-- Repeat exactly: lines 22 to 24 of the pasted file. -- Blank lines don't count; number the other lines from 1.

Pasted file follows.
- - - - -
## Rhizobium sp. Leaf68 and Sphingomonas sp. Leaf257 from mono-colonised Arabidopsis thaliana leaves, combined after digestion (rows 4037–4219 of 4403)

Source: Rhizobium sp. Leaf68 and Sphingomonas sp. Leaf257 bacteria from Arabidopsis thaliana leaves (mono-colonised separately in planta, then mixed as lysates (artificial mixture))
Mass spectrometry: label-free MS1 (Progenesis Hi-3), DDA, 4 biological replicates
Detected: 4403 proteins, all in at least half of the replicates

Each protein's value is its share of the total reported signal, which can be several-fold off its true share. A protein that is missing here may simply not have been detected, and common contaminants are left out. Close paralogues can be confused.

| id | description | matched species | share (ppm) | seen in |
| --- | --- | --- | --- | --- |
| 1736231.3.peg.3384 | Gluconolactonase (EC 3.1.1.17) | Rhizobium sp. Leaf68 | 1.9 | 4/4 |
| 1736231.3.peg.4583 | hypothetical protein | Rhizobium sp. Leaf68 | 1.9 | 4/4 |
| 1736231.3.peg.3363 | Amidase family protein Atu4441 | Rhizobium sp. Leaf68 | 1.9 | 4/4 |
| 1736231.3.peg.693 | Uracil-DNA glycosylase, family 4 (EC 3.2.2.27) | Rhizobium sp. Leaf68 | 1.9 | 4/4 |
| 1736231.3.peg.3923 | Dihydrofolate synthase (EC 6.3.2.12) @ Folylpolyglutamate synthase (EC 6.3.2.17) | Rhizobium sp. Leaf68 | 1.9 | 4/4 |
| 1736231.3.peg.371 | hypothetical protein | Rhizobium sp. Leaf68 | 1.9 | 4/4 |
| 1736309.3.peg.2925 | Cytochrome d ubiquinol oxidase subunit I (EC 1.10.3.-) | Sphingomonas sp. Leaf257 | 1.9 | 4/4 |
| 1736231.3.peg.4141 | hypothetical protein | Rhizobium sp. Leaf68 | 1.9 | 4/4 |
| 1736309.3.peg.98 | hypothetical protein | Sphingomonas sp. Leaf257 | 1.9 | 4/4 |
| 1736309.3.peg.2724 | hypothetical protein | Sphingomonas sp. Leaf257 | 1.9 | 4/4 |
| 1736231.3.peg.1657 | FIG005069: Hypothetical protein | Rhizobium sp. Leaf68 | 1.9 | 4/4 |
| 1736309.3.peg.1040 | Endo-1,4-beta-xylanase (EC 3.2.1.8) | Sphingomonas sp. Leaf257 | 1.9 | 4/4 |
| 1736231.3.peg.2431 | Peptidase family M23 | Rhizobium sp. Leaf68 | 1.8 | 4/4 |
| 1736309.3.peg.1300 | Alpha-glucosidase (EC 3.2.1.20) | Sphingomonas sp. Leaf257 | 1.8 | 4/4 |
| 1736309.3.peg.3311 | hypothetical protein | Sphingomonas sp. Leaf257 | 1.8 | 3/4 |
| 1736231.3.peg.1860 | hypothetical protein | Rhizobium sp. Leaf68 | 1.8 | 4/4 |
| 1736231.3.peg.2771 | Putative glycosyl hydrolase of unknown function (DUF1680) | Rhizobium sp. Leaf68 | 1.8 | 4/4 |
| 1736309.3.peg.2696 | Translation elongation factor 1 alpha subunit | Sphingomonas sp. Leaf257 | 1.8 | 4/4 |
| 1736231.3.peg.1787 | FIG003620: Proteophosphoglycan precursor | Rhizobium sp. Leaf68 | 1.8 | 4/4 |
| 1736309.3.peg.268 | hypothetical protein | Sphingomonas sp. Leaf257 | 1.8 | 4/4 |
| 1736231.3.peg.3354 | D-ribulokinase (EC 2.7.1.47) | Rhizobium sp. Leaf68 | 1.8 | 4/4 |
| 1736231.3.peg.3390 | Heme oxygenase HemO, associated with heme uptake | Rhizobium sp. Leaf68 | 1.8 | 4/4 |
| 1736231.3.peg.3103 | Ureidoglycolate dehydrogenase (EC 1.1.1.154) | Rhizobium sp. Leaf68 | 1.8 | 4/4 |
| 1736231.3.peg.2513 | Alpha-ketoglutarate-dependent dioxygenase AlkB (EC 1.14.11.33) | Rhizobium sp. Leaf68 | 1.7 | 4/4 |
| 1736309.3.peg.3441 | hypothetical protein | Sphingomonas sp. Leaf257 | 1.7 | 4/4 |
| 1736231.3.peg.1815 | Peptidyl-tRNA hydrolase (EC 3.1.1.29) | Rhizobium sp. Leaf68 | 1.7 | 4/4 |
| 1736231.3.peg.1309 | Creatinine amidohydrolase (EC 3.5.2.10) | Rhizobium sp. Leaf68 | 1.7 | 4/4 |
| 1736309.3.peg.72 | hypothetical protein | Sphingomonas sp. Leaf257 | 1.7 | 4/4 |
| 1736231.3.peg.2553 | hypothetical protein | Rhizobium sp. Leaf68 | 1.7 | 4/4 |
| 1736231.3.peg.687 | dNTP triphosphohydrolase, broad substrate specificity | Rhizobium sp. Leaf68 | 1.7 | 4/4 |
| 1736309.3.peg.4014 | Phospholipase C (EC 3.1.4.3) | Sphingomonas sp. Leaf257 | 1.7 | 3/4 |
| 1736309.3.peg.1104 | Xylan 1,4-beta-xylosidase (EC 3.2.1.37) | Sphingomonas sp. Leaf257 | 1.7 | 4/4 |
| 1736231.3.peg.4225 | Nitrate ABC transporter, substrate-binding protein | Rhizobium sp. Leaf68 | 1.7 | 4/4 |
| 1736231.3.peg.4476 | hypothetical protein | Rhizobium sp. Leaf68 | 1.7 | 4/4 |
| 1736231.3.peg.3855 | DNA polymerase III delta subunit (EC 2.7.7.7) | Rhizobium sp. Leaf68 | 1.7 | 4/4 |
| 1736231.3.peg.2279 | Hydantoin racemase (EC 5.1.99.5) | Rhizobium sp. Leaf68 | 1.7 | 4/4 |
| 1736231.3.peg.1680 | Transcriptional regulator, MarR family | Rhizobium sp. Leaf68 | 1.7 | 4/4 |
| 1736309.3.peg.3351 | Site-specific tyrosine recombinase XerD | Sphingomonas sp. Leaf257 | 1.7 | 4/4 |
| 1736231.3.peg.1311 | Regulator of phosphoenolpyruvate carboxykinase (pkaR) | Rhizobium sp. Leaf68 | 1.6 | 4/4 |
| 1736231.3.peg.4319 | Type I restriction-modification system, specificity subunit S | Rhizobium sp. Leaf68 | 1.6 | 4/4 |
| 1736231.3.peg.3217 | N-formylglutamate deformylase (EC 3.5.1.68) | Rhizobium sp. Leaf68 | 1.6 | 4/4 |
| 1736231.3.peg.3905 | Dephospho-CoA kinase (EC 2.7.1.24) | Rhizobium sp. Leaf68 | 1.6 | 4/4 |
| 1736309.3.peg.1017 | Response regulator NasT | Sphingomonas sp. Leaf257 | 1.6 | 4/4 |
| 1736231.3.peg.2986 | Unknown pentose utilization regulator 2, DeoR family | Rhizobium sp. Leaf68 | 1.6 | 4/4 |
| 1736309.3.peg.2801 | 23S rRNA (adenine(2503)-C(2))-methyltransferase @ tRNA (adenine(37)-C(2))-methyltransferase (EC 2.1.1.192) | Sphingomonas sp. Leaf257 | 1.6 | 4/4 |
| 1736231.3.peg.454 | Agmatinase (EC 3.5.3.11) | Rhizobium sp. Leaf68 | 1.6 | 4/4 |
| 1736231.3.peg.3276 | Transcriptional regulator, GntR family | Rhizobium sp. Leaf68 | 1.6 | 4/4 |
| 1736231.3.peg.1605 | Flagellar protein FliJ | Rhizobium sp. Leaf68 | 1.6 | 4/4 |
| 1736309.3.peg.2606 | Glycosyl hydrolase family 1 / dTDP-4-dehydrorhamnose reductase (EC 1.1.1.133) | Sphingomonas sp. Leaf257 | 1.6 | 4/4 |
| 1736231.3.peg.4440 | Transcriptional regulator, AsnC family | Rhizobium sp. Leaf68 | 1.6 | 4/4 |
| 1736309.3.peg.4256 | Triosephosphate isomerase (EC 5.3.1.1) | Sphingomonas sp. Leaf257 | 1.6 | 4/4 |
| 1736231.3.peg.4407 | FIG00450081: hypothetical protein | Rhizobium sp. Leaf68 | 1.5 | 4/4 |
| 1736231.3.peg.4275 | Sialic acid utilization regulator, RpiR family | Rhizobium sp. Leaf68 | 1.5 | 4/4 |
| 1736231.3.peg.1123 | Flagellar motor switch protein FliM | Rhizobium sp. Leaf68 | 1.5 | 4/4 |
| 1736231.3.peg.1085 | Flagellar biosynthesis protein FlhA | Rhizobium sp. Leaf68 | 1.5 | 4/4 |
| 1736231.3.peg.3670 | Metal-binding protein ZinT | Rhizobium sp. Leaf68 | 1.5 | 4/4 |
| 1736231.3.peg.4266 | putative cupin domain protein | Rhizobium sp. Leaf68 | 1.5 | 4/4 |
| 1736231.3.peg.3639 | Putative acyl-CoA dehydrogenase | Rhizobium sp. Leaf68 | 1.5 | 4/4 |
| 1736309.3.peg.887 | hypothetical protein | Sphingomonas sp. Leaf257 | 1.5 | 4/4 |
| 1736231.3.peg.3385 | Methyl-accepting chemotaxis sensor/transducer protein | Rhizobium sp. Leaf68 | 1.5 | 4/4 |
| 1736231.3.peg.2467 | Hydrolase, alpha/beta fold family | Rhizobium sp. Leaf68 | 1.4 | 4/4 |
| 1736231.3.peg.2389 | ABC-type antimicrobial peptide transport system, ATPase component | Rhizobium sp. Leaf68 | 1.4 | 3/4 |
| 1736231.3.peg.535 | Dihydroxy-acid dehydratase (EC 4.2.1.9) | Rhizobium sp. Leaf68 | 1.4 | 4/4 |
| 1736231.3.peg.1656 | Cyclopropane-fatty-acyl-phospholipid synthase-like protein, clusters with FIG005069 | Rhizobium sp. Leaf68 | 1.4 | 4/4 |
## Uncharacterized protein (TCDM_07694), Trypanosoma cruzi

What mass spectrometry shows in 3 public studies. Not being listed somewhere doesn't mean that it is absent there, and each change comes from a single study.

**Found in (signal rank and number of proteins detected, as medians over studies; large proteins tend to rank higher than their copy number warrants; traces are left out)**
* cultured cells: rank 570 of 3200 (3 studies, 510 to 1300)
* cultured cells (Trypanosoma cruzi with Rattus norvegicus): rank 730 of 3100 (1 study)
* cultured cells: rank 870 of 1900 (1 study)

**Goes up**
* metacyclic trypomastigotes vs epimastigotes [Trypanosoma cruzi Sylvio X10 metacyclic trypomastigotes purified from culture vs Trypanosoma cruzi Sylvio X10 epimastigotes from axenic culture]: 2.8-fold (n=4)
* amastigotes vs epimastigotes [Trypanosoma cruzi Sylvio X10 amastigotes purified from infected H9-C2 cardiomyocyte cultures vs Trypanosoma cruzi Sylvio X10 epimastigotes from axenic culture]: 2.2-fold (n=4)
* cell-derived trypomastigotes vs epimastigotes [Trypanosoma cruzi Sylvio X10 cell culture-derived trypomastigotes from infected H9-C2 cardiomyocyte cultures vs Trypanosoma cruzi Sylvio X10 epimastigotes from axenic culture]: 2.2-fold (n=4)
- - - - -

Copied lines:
| 1736309.3.peg.3311 | hypothetical protein | Sphingomonas sp. Leaf257 | 1.8 | 3/4 |
| 1736231.3.peg.1860 | hypothetical protein | Rhizobium sp. Leaf68 | 1.8 | 4/4 |
| 1736231.3.peg.2771 | Putative glycosyl hydrolase of unknown function (DUF1680) | Rhizobium sp. Leaf68 | 1.8 | 4/4 |